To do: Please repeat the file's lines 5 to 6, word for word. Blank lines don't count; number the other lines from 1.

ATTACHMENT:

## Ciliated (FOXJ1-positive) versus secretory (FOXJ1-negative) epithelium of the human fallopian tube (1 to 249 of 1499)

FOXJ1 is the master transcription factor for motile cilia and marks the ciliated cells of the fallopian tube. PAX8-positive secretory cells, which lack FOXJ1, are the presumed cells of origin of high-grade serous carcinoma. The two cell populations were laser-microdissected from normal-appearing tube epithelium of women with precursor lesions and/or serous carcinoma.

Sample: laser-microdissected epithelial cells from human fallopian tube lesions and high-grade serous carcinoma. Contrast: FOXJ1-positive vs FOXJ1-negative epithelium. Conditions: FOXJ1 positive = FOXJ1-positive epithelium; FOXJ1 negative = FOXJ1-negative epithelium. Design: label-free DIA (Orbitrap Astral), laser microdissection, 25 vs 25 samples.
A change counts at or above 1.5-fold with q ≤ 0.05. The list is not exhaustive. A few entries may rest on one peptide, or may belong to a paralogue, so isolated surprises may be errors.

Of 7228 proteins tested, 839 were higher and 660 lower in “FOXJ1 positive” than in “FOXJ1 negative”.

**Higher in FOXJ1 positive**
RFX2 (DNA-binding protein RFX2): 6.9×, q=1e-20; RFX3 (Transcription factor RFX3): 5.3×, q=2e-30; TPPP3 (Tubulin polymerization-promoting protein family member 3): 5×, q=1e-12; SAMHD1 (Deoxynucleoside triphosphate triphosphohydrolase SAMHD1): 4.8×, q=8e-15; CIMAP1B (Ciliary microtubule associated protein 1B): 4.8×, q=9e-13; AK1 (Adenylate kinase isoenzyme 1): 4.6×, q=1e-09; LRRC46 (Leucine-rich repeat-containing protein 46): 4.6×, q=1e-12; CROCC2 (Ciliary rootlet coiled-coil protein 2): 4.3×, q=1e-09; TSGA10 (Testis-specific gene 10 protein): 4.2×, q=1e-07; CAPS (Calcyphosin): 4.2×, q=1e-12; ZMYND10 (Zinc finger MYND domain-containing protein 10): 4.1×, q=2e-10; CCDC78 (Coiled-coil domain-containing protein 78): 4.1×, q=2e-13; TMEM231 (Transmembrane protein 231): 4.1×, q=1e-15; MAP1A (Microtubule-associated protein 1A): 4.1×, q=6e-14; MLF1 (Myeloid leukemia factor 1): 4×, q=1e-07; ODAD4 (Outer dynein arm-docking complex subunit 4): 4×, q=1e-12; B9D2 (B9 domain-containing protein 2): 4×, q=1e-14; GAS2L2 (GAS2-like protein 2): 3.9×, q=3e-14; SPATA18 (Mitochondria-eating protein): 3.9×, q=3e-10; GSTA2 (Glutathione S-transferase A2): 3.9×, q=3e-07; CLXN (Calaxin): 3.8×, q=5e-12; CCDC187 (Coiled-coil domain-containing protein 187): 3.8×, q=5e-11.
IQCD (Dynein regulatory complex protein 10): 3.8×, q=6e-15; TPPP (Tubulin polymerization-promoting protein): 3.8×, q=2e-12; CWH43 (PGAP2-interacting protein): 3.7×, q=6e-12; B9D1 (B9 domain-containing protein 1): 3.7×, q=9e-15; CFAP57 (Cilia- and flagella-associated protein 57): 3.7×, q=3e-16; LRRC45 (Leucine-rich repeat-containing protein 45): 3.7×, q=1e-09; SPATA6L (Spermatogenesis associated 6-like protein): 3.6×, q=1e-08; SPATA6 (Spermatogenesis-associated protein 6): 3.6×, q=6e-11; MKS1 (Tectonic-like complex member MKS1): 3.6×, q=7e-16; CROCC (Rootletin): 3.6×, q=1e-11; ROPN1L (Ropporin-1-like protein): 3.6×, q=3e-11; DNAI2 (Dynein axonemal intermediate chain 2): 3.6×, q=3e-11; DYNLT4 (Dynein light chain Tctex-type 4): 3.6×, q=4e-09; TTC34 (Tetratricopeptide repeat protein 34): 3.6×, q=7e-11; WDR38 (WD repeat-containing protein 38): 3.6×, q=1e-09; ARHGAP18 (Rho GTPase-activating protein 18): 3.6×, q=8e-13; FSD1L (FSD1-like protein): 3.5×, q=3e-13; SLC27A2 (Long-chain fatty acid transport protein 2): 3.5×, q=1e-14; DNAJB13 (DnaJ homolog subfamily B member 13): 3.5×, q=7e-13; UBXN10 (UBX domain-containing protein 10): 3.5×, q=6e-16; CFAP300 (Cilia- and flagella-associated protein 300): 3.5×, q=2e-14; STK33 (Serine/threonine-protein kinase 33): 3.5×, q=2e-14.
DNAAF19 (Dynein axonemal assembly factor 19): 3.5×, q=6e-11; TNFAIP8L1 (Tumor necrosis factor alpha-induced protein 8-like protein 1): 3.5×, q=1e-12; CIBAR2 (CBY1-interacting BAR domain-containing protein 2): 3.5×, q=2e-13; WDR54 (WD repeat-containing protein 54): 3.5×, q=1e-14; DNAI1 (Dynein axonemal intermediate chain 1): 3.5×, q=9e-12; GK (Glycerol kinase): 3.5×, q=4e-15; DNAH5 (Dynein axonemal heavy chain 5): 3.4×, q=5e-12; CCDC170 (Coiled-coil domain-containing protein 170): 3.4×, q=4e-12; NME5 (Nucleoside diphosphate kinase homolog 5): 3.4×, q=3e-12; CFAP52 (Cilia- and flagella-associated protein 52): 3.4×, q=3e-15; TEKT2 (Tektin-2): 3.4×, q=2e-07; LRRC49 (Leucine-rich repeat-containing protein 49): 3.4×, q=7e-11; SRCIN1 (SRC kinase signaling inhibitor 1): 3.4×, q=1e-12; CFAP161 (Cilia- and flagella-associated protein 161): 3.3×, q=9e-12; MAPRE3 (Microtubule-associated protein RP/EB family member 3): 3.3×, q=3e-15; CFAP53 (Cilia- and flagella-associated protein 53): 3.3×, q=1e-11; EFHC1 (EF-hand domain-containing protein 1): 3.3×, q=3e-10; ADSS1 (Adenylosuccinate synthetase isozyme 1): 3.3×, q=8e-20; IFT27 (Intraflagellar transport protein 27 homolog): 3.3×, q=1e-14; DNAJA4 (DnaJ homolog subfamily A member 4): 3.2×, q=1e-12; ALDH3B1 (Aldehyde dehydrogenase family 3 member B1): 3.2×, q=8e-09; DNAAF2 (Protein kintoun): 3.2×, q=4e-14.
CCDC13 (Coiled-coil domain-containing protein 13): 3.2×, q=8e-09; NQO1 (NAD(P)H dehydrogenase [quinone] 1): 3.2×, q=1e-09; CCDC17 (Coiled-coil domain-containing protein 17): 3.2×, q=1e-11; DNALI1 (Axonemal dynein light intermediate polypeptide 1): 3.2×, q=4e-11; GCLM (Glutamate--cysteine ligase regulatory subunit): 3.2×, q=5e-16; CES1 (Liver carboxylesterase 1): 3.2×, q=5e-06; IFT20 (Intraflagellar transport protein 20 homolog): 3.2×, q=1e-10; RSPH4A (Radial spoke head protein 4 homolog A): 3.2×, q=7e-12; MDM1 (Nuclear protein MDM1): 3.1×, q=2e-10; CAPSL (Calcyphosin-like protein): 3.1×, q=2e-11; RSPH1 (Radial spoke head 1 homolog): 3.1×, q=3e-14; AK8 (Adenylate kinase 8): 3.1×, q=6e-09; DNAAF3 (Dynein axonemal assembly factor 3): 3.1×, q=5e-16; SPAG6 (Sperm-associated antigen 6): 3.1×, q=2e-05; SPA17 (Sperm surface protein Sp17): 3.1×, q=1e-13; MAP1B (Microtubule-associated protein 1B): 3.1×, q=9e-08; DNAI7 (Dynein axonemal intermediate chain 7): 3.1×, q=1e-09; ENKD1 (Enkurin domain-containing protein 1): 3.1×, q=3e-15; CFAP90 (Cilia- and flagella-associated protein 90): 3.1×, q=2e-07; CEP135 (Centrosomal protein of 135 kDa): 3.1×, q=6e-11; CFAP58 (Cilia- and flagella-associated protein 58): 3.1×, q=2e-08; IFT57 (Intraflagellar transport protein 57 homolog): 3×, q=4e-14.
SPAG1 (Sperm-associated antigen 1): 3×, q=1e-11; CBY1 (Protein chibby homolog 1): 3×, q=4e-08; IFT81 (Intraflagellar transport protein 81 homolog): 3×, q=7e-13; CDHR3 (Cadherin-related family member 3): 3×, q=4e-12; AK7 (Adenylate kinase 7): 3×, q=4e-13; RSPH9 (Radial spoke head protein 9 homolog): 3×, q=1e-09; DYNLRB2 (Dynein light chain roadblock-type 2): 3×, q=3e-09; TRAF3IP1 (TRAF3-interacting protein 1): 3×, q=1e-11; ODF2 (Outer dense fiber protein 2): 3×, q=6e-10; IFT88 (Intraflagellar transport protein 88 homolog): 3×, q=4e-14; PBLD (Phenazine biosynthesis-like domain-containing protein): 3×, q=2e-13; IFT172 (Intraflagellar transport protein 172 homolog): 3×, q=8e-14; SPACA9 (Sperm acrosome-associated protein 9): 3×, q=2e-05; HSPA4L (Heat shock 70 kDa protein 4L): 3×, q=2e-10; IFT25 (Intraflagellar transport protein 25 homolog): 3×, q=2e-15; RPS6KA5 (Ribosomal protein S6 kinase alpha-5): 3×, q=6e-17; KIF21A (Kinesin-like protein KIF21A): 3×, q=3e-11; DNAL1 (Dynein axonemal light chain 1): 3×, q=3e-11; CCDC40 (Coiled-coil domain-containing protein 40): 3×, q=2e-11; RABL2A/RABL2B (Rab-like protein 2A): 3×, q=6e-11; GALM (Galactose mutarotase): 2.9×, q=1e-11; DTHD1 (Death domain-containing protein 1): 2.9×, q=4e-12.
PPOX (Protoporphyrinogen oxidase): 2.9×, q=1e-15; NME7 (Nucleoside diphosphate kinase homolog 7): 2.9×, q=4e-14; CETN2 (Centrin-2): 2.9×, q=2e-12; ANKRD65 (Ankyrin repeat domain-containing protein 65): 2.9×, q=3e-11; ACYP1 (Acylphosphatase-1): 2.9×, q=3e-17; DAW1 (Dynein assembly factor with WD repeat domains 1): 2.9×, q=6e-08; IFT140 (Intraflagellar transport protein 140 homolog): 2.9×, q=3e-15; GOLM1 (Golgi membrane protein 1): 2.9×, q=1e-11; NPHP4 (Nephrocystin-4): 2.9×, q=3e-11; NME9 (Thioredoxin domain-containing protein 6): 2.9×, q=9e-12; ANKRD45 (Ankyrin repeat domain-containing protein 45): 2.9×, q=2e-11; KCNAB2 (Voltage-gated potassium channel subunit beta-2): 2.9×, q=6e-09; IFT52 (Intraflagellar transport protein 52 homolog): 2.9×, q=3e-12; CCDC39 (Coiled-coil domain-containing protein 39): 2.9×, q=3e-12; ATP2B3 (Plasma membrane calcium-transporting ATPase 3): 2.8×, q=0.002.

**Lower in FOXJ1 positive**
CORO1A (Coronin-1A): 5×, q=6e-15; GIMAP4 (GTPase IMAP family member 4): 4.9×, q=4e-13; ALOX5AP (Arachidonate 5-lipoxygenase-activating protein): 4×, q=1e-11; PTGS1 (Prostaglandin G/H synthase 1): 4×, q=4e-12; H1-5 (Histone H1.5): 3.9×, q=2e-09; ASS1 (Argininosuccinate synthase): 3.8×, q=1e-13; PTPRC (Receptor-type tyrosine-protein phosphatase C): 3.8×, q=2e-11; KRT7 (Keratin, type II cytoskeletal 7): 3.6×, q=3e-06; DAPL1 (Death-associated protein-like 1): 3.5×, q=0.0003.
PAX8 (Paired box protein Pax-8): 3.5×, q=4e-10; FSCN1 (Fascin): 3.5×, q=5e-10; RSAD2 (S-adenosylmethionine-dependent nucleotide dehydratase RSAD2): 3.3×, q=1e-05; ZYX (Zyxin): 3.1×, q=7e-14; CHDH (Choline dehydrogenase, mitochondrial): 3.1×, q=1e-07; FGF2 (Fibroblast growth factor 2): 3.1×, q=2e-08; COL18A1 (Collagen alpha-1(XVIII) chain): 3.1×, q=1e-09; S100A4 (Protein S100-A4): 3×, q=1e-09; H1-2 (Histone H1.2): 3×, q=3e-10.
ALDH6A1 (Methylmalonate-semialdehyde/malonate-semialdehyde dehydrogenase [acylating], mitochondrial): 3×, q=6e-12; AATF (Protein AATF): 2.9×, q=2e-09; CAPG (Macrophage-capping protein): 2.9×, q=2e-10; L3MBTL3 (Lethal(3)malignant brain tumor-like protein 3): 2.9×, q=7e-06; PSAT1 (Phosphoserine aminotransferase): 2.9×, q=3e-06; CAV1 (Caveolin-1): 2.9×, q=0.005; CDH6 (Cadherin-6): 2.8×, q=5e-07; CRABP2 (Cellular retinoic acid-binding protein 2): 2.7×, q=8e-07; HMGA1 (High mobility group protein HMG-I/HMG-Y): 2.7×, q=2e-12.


Of 7228 proteins tested, 839 were higher and 660 lower in “FOXJ1 positive” than in “FOXJ1 negative”.

**Higher in FOXJ1 positive**